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Molecule for low diffusion TPCs for rare event searches

Periodic Reporting for period 2 - MELODIC (Molecule for low diffusion TPCs for rare event searches)

Période du rapport: 2018-09-18 au 2019-09-17

All the structures that we see in the Universe like stars, galaxies, clusters, consist of matter. There is no antimatter in appreciable quantities and the Standard Model (SM) of particle physics alone cannot account for it. Why there is such more matter than antimatter in the Universe is one of the most important open questions in particle physics nowadays.

The discovery of the neutrino as Majorana particle means that it is indistinguishable from its antiparticle. This will have profound implications for cosmology, as Majorana neutrinos violate lepton number and could explain matter-antimatter difference in the Universe.

Currently, the most sensitive experimental method to establish that neutrinos are Majorana particles is the search for neutrinoless double beta decay (0nubb). The NEXT experiment is seeking for this decay in a high pressure xenon gas (HPGXe) time projection chamber (TPC) with electroluminescent (EL) amplification. This technology is one of the most promising as it can uniquely image the track of the two electrons emitted in a bb0nu event, together with high energy resolution. However, the current imaging performance is limited by the diffusion of the ionization electrons during drift. The goal of the Marie Sklodowska Curie project MELODIC is to reduce this diffusion by a factor 3 at 10 bar pressure by adding additives like He or CH4 to the pure xenon gas. This could enhance the sensitivity of the HPGXe-EL technology to the bb0nu decay by a factor 2 at 15 bar pressure.

The main goal of the project has been achieved. We have demonstrated experimentally that adding 15% of Helium to the pure xenon can reduce the transverse diffusion of the pure xenon configuration a factor of 3 at a total pressure of 10 bar.
During the outgoing phase at UTA (Texas) (18/09/2017 - 18/10/2018), I built the Teapot detector at the University of Texas at Arlington that is currently being upgraded to perform measurements of xenon plus helium mixtures. We published a paper regarding the concentration of CH4 needed (0.4%) to reduce diffusion by a factor of 5 without affecting the energy resolution. In addition, we published a paper on xenon plus helium mixtures. We found that adding 20% of helium to pure xenon can also decrease the transverse diffusion from 10 to 2 mm/√m. During the outgoing phase, I also published a paper with Prof. Nygren on a new detector concept for neutrinoless double beta decay searches: a high pressure selenium hexafluoride gas time projection chamber. Finally, I have been coordinating the re-design of the DEMO++ detector to be ready to hold both CH4 and He additives separately.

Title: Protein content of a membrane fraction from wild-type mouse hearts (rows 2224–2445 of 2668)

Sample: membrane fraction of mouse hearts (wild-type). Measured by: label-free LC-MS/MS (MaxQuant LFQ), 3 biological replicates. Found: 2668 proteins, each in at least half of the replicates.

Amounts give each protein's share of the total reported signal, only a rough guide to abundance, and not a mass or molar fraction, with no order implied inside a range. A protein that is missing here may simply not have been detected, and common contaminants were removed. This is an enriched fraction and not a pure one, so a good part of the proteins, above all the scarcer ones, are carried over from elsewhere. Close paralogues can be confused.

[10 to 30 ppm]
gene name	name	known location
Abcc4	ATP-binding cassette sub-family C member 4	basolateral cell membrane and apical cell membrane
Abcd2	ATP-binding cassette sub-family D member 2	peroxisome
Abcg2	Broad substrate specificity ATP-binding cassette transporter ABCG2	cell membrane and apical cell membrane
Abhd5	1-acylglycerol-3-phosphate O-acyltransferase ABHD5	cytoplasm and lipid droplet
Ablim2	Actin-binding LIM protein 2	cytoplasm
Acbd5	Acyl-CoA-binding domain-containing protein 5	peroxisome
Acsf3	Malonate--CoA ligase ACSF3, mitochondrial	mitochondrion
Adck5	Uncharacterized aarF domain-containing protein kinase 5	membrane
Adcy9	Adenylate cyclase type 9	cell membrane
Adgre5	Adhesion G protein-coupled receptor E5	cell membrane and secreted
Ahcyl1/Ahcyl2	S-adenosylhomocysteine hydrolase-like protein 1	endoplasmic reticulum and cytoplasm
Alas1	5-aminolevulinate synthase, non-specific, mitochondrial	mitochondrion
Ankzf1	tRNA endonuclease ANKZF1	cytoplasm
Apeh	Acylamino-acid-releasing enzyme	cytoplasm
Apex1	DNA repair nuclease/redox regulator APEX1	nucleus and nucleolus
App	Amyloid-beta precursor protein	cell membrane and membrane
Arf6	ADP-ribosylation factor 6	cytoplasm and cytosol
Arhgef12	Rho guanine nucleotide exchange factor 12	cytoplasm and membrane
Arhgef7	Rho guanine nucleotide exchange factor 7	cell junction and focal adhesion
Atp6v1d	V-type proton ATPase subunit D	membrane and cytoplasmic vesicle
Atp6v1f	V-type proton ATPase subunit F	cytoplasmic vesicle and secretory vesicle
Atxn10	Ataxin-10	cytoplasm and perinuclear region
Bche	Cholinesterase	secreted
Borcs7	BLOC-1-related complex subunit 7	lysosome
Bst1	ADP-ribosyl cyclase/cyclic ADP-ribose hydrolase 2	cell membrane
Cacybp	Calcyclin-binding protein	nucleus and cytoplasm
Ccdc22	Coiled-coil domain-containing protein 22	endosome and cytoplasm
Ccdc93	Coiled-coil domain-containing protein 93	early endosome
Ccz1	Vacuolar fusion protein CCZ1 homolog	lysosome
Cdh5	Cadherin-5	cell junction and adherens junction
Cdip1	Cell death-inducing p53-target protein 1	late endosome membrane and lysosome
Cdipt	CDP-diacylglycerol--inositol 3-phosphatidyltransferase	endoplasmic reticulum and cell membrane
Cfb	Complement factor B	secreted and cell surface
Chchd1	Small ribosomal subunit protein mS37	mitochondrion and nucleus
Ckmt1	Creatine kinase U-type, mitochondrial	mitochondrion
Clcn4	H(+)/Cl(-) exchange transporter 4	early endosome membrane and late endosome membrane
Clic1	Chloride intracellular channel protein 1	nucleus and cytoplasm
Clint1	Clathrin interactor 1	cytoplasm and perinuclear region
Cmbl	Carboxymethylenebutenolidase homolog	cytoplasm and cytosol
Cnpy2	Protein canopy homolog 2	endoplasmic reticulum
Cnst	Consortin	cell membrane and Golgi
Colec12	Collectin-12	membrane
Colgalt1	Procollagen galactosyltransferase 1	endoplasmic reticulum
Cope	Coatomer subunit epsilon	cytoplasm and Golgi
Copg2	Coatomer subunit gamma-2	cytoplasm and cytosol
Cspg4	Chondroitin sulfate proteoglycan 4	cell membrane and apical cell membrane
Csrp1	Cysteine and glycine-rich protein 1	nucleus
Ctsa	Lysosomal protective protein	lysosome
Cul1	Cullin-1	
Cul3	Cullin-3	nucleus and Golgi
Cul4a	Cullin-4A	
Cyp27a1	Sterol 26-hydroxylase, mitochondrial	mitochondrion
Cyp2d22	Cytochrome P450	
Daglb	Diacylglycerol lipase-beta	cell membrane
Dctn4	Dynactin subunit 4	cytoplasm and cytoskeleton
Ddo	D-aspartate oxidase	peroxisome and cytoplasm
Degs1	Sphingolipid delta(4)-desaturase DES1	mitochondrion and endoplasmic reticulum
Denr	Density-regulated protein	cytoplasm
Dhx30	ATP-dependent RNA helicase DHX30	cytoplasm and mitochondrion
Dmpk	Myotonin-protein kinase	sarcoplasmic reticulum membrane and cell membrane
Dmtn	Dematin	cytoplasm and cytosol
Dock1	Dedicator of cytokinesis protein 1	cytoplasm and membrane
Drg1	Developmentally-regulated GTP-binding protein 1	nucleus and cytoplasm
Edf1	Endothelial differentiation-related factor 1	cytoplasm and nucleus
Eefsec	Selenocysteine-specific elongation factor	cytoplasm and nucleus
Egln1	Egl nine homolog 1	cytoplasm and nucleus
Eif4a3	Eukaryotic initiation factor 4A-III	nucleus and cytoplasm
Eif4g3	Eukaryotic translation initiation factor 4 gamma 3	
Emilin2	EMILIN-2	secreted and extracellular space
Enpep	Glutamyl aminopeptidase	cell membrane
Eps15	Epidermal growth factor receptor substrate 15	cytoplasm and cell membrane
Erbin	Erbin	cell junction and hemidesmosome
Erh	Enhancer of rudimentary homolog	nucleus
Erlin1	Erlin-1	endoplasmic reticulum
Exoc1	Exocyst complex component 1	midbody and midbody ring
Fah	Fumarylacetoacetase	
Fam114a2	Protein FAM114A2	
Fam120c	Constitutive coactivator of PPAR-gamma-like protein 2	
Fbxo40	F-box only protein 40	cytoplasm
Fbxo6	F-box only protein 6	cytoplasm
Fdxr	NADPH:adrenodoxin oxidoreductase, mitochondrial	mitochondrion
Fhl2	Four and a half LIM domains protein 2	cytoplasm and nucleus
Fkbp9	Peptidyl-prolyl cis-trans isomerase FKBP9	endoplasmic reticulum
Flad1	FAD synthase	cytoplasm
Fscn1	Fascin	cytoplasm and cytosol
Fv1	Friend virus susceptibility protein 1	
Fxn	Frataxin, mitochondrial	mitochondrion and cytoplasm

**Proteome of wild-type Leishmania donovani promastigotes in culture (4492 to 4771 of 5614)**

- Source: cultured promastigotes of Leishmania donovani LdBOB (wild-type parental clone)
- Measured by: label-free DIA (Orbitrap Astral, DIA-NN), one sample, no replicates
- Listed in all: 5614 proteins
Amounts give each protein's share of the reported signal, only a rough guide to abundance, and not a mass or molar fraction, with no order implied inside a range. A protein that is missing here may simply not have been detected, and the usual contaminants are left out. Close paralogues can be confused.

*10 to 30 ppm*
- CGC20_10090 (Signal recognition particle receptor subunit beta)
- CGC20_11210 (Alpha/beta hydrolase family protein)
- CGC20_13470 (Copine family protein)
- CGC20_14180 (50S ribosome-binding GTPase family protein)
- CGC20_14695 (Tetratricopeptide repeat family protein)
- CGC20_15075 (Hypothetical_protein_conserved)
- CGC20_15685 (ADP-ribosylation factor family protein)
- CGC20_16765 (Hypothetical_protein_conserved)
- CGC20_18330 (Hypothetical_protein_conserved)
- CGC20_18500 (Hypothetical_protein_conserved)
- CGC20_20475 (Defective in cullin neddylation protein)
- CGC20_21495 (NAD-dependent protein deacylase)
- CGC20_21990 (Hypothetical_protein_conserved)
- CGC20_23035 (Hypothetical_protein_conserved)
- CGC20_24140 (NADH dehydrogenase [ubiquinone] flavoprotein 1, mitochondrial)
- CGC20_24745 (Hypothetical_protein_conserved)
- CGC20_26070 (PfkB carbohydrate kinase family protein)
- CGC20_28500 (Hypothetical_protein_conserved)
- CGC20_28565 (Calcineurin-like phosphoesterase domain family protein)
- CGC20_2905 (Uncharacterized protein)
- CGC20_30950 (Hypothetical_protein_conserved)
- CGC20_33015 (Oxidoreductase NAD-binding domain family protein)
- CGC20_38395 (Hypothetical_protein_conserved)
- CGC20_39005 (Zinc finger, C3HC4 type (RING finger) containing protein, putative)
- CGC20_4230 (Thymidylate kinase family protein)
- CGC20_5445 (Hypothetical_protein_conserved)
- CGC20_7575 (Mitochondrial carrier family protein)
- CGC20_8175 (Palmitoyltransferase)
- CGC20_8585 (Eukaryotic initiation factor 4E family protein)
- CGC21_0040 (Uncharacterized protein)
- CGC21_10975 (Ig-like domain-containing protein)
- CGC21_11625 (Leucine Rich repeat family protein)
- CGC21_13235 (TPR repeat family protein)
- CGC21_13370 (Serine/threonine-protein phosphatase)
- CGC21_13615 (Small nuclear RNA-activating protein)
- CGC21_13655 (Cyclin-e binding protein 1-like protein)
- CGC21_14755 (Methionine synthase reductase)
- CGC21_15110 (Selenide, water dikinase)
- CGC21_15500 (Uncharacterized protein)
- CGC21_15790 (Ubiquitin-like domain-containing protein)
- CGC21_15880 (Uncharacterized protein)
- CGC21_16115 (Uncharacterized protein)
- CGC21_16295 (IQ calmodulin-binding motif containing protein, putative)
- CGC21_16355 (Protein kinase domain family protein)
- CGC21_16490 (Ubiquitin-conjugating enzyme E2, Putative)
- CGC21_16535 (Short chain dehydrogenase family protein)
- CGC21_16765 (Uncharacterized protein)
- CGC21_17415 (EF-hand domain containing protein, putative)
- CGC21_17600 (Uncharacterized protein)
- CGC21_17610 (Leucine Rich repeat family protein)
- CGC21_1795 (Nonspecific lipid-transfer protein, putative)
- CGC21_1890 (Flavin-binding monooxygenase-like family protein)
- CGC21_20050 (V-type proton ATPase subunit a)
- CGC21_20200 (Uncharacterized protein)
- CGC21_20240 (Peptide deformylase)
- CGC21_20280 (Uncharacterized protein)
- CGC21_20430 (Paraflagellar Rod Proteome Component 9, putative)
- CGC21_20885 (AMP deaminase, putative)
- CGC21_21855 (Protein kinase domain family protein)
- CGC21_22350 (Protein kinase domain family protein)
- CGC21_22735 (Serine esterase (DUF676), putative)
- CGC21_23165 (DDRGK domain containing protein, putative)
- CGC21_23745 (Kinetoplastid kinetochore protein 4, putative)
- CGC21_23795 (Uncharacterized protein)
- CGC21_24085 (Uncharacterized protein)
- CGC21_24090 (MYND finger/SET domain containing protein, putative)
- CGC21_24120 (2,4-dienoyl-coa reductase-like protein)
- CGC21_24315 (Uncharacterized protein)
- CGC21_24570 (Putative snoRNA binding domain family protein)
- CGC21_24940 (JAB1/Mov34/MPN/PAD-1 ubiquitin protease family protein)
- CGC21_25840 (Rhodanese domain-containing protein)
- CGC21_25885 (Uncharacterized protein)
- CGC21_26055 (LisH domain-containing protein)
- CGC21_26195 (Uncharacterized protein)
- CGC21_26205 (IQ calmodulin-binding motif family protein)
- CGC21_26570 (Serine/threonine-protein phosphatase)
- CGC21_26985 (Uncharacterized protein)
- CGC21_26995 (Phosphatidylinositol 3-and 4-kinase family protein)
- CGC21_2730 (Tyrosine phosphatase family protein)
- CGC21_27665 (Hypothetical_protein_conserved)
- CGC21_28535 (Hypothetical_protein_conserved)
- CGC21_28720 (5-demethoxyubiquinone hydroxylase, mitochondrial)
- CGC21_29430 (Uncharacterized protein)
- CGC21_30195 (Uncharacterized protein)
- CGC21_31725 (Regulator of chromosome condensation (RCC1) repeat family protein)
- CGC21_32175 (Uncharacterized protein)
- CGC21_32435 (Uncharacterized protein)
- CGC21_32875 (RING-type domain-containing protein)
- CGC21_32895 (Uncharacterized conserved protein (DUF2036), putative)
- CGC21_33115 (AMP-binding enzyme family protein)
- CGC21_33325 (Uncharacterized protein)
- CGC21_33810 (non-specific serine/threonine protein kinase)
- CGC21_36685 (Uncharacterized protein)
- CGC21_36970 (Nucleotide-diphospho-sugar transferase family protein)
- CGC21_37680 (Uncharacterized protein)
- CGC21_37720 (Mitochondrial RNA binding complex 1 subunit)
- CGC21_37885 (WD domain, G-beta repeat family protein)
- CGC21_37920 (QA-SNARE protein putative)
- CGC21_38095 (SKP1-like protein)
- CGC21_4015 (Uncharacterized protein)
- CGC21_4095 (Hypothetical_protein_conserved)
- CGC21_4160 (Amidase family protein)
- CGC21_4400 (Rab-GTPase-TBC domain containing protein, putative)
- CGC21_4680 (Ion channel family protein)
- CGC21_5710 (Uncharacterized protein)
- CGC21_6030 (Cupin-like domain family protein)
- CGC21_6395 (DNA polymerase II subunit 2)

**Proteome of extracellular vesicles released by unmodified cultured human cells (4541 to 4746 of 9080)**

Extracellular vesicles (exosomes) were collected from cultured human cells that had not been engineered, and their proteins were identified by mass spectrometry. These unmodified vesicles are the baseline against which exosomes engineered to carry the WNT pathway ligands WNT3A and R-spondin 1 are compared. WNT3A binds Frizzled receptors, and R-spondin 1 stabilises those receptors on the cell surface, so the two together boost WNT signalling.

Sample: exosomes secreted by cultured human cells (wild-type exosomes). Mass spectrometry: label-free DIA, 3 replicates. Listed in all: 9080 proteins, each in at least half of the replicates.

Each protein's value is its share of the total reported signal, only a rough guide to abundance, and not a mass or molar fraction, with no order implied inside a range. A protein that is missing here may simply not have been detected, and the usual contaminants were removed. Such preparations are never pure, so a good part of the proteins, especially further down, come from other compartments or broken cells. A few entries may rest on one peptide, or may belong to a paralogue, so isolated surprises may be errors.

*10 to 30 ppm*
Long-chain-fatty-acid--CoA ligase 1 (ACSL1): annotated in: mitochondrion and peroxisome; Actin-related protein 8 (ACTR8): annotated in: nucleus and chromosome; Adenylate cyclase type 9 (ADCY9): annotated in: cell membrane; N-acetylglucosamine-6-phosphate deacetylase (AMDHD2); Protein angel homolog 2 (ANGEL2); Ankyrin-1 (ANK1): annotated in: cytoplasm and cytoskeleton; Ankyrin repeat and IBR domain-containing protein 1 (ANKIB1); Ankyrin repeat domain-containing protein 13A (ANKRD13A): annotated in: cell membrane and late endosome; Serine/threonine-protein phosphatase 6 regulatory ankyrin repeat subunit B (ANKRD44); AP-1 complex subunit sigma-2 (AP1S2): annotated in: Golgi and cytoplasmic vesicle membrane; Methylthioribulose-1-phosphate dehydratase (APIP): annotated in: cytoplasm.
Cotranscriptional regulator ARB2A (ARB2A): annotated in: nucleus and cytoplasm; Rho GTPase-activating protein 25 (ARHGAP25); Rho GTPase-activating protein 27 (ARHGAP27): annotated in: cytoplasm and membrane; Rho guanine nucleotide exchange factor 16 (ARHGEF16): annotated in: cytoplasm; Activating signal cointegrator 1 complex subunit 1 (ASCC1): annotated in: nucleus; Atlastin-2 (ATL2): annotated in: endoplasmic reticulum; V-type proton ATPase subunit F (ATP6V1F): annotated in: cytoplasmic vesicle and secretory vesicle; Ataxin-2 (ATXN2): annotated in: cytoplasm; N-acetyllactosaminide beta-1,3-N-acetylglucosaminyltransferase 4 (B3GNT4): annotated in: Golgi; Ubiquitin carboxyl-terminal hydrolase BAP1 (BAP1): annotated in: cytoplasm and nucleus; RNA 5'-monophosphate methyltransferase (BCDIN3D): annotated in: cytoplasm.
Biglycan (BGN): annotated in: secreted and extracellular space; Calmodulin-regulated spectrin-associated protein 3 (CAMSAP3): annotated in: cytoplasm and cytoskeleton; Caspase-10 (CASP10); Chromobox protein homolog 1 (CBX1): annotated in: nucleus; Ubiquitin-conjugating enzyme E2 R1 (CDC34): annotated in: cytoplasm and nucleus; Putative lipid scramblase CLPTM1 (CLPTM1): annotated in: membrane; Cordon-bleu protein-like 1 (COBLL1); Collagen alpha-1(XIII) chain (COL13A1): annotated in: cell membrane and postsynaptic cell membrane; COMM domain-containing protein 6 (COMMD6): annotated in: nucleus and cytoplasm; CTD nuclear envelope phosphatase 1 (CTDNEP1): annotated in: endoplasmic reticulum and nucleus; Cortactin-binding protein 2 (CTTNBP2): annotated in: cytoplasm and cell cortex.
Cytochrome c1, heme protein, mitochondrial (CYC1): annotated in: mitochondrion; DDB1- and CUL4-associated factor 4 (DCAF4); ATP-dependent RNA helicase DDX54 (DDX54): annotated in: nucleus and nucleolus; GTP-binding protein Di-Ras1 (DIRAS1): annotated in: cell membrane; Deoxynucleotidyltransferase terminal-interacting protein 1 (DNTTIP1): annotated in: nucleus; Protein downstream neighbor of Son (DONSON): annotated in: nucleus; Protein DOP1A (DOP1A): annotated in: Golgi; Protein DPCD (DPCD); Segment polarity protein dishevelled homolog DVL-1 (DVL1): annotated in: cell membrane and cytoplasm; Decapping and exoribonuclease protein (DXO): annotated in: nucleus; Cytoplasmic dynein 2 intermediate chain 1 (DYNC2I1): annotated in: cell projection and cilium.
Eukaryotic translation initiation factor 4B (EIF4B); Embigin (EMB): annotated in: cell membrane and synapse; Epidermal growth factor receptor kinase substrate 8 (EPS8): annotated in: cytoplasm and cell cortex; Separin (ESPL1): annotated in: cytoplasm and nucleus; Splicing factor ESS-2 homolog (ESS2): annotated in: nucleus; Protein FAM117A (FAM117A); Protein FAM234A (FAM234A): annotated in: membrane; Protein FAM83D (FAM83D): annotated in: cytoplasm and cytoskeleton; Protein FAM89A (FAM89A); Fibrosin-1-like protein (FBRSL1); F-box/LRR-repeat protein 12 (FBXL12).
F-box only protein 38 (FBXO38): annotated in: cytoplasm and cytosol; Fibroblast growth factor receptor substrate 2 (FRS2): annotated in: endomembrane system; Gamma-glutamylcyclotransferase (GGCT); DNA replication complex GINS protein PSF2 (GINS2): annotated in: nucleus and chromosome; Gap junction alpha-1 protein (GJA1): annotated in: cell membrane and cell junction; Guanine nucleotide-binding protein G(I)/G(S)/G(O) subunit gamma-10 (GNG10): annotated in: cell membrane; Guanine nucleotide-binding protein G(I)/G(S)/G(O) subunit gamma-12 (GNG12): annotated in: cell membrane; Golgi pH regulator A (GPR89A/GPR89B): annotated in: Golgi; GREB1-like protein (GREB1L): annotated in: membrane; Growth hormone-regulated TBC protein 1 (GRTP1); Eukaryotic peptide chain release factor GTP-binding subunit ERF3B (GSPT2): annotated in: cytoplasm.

Since my return to IFIC, (31/10/2018-20/10/2019) I constructed the DEMO++ detector together with the technical team and my PhD student. We operated DEMO++ with pure xenon and with the mixtures and finally achieved the main goal of Melodic
which is the measurement of the transverse diffusion. We measured that the addition of 15 % of Helium to pure xenon decreases the transverse diffusion a factor of 3 with respect to the pure xenon configuration. This is the first direct measurement
of the effect of using helium mixtures to reduce the transverse diffusion in a high pressure xenon gas time projection chamber with electroluminescent amplification.
The current upper limits on the Majorana neutrino mass are in the range between 60-600 meV. The most stringent limits have been obtained using Ge-76 and Xe-136 isotopes by GERDA (using germanium diodes) and KAMLAND-Zen (Liquid scintillator Xe based) collaborations. However, the current generation of 0nubb experiments do not still have the potential to explore the neutrino inverted mass hierarchy region, which corresponds to the mass range of 15-50 meV. If no signal is found by the current generation of 0nubb experiments, isotope masses in the tonne scale and further background reduction will be required. The current background measurements suggest that the sensitivity to the 0nubb search by all proposed tonne-scale experiments is still limited by the amount of background events. Therefore, the improvement of the detector technologies is mandatory.

The expected final result of the MELODIC project is to improve the HPGXe-EL technology to substantially enhance the expected sensitivity to the 0nubb decay. The increase on the expected sensitivity for a tonne-scale is of a factor two, increasing considerably with exposure. MELODIC has demonstrated that the helium mixtures can reduced a factor of 3 the transverse diffusion with respect to pure xenon. The work performed in MELODIC will be continue by the N. López-March, which is currently the coordinator of the DEMO++ experiment to explore further gas mixtures to reduce the diffusion of the electrons and hence improve the imaging capability of the NEXT technology.
Me building the DEMO++ detector at IFIC.